September 6, 1919 The U.S. Army’s Cross-Country Motor Transport Train arrived in San Francisco, completing a transcontinental trip of 3,251 miles (5,232 kilometers) that began on July 7 in Washington, D.C. On the evening of September 6, convoy commander Lieutenant Charles W. McClure formally confirmed the end of this historic journey in a telegram that... Continue Reading →

September 3, 1930 Nearly eight decades after first coming into existence, the Delaware, Lackawanna & Western (DL&W) Railroad – covering about 400 miles (643.7 kilometers) between Hoboken, New Jersey, and Buffalo, New York – introduced electric suburban trains along its line. These trains were inaugurated for use within New Jersey between Hoboken and the communities... Continue Reading →

August 30, 1925 Two officials of the American Automobile Association (AAA) headed out of Washington, D.C., for an ambitious transcontinental motor vehicle trip to California. AAA President Thomas P. Henry and Ernest N. Smith, general manager of that organization, undertook that long drive to participate in the festivities commemorating California’s 75th anniversary as a state. Both... Continue Reading →

August 26, 1919 The U.S. Army’s Cross-Country Motor Transport Train, having crossed over into Nevada from Utah just a couple of days earlier, spent much of August 26 continuing to slog through what would be the toughest section of the entire transcontinental journey. “U.S. TRUCK TRAIN MIRED IN NEVADA DESERT,” proclaimed a headline in the... Continue Reading →

August 23, 1904 Harry D. Weed of Canastota, New York, was issued U.S. Patent Number 768,495 for his “Grip-Tread for Pneumatic Tires,” an innovation designed to help make driving safer in inclement winter weather or similarly adverse muddy road conditions. According to one of his great-grandsons, Weed came up with the idea for creating tire chains... Continue Reading →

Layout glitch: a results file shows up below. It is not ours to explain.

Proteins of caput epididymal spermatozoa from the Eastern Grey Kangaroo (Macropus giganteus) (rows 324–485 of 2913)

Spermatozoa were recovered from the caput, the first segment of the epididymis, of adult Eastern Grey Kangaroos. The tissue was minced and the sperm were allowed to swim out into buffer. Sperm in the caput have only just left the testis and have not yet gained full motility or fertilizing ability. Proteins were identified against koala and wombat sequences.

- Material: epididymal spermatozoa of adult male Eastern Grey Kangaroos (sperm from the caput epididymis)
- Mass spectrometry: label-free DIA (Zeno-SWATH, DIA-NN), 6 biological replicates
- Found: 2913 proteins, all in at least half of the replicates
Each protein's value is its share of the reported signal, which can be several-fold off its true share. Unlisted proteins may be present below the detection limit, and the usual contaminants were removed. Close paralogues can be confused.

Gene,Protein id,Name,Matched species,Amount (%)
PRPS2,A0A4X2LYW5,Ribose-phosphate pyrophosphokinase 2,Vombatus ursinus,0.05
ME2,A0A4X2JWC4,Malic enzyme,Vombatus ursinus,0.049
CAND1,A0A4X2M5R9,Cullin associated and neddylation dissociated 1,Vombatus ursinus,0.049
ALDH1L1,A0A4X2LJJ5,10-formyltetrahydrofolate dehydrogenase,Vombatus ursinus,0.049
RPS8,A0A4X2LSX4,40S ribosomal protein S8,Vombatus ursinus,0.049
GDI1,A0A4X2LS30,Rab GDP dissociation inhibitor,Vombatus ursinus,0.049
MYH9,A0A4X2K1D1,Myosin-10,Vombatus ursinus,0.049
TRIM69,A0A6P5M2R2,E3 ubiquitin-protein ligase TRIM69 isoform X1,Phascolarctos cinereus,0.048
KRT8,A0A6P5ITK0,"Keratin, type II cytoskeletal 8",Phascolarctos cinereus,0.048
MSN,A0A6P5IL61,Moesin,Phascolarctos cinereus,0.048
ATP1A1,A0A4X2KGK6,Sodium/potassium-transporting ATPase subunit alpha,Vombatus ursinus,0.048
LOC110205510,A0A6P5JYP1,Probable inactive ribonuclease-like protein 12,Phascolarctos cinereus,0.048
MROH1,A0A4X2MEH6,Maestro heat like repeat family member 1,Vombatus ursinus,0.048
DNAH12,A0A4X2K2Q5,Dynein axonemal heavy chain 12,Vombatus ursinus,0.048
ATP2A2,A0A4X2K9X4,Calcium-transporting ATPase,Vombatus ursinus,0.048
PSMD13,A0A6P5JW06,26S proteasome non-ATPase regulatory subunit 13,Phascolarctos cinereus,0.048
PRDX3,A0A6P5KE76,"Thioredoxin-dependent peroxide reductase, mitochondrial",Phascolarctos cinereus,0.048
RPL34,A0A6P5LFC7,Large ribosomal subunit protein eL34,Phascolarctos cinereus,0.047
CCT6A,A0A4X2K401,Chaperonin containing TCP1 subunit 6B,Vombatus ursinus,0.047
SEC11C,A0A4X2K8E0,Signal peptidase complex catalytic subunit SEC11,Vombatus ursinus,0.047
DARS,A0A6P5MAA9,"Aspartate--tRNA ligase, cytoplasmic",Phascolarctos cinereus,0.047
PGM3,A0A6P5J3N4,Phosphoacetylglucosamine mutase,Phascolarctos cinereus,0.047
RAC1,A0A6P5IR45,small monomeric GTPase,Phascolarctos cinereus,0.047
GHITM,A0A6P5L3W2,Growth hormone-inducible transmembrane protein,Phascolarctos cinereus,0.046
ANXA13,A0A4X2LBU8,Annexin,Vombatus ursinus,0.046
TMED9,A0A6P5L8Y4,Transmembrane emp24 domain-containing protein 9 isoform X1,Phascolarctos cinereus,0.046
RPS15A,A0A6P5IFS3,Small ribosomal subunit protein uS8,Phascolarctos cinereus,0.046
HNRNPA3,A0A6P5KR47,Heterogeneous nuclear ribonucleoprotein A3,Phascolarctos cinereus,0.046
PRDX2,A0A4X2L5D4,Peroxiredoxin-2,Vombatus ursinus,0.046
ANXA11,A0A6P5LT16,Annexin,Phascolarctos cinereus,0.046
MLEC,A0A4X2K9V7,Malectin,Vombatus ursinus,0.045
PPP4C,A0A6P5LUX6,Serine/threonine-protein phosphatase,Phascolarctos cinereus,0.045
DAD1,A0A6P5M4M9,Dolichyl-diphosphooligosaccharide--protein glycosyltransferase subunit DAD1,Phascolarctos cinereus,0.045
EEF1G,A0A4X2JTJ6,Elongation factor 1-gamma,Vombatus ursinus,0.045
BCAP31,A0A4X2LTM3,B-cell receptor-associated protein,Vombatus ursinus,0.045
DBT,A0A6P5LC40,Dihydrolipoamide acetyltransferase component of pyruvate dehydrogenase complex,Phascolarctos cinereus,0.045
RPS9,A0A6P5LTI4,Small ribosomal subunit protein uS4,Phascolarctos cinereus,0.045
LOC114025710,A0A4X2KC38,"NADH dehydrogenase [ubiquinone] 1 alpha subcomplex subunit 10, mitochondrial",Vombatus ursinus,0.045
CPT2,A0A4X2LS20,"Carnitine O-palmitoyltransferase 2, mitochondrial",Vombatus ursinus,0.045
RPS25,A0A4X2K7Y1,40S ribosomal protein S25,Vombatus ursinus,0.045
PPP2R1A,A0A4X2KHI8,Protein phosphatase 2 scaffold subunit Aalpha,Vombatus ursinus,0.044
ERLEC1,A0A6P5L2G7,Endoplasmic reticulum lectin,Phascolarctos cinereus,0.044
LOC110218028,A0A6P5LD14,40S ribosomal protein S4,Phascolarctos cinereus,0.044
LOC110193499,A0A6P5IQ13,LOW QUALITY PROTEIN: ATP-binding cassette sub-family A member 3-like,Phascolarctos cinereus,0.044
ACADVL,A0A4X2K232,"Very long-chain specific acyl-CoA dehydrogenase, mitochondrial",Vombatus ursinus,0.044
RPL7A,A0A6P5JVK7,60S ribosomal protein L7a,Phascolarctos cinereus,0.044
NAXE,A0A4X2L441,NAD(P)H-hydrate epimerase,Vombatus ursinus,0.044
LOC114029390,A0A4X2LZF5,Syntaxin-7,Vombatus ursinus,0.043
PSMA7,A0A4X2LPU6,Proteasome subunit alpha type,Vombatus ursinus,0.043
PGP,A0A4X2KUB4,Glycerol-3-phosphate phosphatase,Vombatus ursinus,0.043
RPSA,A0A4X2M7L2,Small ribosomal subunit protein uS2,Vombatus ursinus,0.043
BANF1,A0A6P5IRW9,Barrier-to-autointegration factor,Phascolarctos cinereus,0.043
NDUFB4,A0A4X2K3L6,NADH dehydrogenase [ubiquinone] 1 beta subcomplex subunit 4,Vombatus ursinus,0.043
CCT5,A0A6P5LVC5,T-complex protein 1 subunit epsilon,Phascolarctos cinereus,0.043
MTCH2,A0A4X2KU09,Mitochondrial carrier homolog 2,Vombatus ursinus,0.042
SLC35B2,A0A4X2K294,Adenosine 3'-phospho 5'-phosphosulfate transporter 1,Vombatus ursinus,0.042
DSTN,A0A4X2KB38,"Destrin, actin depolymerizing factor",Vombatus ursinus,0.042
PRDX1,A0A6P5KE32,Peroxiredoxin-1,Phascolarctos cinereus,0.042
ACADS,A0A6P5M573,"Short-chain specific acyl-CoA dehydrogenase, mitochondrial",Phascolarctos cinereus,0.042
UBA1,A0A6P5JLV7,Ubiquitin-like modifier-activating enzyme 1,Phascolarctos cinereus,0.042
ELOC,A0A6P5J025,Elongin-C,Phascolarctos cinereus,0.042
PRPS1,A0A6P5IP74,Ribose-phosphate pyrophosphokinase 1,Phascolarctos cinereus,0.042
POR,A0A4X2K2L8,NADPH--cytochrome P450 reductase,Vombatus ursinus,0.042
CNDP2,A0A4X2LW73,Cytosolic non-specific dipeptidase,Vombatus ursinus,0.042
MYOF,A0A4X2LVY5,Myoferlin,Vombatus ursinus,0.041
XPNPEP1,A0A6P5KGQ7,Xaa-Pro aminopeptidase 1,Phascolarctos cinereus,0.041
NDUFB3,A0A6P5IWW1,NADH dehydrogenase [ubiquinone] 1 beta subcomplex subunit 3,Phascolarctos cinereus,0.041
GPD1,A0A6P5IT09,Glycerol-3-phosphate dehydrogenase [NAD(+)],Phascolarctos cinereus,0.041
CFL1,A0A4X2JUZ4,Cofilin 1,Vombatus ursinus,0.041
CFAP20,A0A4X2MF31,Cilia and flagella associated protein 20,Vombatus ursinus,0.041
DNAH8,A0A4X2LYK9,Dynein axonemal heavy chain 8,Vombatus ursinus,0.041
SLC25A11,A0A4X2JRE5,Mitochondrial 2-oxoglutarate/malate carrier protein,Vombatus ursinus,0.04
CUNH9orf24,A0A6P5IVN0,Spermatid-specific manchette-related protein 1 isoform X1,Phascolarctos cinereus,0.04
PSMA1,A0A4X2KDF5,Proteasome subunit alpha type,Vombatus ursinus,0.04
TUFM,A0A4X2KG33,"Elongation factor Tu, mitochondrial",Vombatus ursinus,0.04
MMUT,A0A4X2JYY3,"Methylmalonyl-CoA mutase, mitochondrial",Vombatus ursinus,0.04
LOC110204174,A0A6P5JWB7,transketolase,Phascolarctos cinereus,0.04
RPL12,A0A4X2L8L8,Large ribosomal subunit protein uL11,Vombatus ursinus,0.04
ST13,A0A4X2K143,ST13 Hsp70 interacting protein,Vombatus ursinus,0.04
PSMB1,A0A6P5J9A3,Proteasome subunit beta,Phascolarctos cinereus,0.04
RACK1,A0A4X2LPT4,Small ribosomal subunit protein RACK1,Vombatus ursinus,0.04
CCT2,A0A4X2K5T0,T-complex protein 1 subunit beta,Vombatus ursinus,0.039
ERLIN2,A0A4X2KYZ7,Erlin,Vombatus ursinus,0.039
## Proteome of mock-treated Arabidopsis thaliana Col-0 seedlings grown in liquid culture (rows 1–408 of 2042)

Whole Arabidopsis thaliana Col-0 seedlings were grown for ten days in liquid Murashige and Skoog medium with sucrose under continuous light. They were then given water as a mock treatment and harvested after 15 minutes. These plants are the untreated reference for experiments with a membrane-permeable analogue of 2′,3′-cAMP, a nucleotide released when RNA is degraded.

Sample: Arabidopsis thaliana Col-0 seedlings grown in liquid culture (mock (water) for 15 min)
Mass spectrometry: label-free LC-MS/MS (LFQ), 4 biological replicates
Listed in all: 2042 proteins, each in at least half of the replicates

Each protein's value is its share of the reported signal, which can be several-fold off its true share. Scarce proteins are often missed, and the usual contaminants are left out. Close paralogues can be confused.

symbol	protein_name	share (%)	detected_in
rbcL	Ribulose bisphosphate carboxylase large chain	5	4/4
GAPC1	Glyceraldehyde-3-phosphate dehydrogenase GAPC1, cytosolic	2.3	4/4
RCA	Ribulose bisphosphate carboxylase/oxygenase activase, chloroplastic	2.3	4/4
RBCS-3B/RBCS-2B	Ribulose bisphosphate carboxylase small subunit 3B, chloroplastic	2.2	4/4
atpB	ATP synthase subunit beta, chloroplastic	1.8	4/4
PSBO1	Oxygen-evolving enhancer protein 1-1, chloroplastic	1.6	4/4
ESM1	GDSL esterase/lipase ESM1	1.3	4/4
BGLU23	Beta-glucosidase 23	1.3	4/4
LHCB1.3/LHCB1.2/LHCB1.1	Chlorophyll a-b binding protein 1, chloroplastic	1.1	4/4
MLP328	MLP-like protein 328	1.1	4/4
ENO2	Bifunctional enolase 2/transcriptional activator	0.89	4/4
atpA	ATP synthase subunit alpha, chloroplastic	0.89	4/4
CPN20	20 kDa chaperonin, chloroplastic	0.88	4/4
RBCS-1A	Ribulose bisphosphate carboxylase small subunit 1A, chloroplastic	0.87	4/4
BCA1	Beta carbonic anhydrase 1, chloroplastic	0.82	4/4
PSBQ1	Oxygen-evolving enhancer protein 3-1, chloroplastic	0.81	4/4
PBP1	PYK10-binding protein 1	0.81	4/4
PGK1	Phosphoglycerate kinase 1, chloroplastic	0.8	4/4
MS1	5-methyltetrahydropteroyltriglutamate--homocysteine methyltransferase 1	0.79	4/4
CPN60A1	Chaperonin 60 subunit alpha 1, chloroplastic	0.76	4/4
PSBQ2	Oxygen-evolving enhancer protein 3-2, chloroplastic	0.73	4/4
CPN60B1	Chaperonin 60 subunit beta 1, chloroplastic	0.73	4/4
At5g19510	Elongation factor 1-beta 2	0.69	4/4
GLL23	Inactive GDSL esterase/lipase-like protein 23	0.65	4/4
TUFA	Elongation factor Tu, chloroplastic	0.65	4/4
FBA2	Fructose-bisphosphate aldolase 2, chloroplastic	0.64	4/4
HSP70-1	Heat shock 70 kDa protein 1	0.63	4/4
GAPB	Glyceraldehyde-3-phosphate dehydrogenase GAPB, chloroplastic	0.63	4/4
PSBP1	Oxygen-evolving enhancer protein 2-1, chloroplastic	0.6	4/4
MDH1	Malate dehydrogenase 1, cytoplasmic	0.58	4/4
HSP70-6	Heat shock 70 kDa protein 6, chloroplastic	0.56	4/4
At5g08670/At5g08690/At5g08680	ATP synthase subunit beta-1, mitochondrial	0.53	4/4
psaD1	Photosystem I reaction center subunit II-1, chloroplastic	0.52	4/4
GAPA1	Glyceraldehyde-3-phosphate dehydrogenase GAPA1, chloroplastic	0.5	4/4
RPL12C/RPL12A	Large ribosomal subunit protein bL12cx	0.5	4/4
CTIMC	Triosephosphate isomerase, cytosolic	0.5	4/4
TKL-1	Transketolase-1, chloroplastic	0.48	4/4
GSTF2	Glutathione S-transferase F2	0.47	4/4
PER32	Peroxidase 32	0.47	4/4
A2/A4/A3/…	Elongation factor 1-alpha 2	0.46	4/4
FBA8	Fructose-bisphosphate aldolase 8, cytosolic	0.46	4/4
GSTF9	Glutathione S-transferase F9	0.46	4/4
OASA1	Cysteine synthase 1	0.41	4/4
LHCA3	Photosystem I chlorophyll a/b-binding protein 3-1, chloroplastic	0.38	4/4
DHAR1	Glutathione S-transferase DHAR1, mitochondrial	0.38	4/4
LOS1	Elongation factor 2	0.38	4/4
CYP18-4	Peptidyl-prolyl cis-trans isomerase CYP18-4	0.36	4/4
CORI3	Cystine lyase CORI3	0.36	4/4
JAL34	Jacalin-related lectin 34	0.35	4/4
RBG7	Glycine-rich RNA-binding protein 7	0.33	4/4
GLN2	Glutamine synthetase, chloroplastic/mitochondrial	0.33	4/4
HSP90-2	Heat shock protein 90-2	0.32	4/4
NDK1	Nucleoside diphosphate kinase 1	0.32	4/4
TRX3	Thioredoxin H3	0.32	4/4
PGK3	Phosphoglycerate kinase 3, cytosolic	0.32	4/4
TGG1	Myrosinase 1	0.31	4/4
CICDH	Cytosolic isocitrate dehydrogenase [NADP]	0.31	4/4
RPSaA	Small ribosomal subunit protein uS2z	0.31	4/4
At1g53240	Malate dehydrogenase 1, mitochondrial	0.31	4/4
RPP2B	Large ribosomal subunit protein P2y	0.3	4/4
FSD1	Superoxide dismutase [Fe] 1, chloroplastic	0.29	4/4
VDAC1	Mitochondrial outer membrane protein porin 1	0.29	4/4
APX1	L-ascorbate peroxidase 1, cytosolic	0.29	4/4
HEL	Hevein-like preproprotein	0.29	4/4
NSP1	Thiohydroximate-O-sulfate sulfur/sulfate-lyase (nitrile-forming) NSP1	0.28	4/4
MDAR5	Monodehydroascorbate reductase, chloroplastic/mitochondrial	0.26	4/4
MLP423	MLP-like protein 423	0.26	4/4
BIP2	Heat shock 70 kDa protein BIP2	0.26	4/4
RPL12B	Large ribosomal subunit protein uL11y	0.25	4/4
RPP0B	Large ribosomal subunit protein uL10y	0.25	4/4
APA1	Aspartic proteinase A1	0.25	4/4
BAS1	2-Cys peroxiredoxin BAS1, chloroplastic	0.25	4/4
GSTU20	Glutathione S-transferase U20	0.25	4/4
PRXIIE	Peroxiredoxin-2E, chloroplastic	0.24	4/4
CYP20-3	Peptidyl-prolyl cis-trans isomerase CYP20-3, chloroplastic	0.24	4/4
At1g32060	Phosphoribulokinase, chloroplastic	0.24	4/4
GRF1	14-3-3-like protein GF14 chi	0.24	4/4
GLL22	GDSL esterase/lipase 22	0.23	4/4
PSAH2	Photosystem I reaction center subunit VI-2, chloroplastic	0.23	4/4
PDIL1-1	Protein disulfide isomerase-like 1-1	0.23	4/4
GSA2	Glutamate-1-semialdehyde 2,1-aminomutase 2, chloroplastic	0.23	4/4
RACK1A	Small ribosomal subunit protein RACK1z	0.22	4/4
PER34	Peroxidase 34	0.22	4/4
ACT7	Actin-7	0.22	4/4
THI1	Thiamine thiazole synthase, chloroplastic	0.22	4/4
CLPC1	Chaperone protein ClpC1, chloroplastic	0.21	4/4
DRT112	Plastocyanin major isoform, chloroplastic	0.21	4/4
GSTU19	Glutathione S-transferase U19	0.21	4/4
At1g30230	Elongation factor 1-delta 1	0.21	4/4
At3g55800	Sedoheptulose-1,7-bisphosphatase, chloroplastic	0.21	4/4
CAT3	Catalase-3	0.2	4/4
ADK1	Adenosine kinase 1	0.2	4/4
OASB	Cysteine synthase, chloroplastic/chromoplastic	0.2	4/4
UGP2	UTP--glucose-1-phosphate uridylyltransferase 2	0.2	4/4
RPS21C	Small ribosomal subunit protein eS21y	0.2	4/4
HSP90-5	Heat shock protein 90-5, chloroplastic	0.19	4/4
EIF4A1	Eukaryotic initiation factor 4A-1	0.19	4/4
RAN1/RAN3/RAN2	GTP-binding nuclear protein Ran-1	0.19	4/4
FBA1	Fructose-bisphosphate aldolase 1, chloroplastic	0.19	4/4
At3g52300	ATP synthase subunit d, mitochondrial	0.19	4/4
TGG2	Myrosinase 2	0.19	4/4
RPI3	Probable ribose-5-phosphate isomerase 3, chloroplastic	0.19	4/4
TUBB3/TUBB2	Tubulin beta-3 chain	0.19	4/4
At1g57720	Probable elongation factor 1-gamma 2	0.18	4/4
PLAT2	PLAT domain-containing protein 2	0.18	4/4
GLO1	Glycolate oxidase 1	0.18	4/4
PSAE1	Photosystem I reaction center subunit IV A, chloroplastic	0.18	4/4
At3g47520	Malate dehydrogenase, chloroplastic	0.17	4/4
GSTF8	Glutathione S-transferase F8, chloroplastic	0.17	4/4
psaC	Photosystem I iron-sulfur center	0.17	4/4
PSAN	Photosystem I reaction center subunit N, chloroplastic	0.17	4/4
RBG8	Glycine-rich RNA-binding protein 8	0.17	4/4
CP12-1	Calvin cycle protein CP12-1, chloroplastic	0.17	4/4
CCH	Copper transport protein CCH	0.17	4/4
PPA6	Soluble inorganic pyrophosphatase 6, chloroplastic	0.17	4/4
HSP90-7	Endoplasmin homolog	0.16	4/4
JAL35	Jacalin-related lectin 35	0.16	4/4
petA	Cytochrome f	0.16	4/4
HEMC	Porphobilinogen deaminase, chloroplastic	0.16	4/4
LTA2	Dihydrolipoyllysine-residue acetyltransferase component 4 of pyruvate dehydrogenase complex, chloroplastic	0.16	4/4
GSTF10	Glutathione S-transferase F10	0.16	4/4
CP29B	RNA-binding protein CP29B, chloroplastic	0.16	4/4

August 19, 1919 Just a couple of days after crossing from Wyoming to Utah, the U.S. Army’s Cross-Country Motor Transport Train took eight-and-a-half hours to travel 73 miles (117.5 kilometers) from its overnight stay at Glenwood Park in Ogden to Salt Lake City. The imminent stopover of the convoy in Utah’s state capital was awaited... Continue Reading →

August 13, 1959 In New York City, construction began on a major bridge that would provide an urgently sought-after vehicular connection between the boroughs of Brooklyn and Staten Island at a tidal strait in New York Harbor known as The Narrows. This planned structure was named after Giovanni de Verrazzano, an Italian explorer who in... Continue Reading →

August 12, 1919 The U.S. Army’s Cross-Country Motor Transport Train, four days after arriving in Wyoming and making its first stop in the capital city of Cheyenne, continued to snake its way through the south-central part of the Equality State. After camping for the night on a hillside south of the town of Medicine Bow,... Continue Reading →

August 9, 1910 In Cincinnati, the Ahrens Fire Engine Company – a firefighting vehicle manufacturer that had been formed in 1868 from a machine shop bought out by ambitious German immigrant Chris Ahrens – was reorganized as the Ahrens-Fox Fire Engine Company. Chris Ahrens’ son John was designated vice president of this restructured family enterprise. John... Continue Reading →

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